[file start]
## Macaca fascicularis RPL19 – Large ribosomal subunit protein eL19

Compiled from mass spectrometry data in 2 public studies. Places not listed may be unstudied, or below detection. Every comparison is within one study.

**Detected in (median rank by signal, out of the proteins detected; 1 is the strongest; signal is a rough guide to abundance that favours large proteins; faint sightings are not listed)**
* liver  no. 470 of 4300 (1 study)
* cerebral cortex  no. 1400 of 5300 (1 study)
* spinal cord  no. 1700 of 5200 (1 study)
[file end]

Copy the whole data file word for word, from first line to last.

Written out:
## Macaca fascicularis RPL19 – Large ribosomal subunit protein eL19

Compiled from mass spectrometry data in 2 public studies. Places not listed may be unstudied, or below detection. Every comparison is within one study.

**Detected in (median rank by signal, out of the proteins detected; 1 is the strongest; signal is a rough guide to abundance that favours large proteins; faint sightings are not listed)**
* liver  no. 470 of 4300 (1 study)
* cerebral cortex  no. 1400 of 5300 (1 study)
* spinal cord  no. 1700 of 5200 (1 study)